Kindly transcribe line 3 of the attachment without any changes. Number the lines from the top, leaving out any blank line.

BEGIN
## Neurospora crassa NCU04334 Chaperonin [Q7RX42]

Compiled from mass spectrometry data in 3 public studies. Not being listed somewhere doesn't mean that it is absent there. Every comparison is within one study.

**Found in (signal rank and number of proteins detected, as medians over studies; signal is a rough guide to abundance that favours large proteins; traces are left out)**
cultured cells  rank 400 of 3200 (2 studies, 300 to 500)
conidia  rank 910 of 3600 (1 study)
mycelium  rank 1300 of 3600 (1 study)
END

**Found in (signal rank and number of proteins detected, as medians over studies; signal is a rough guide to abundance that favours large proteins; traces are left out)**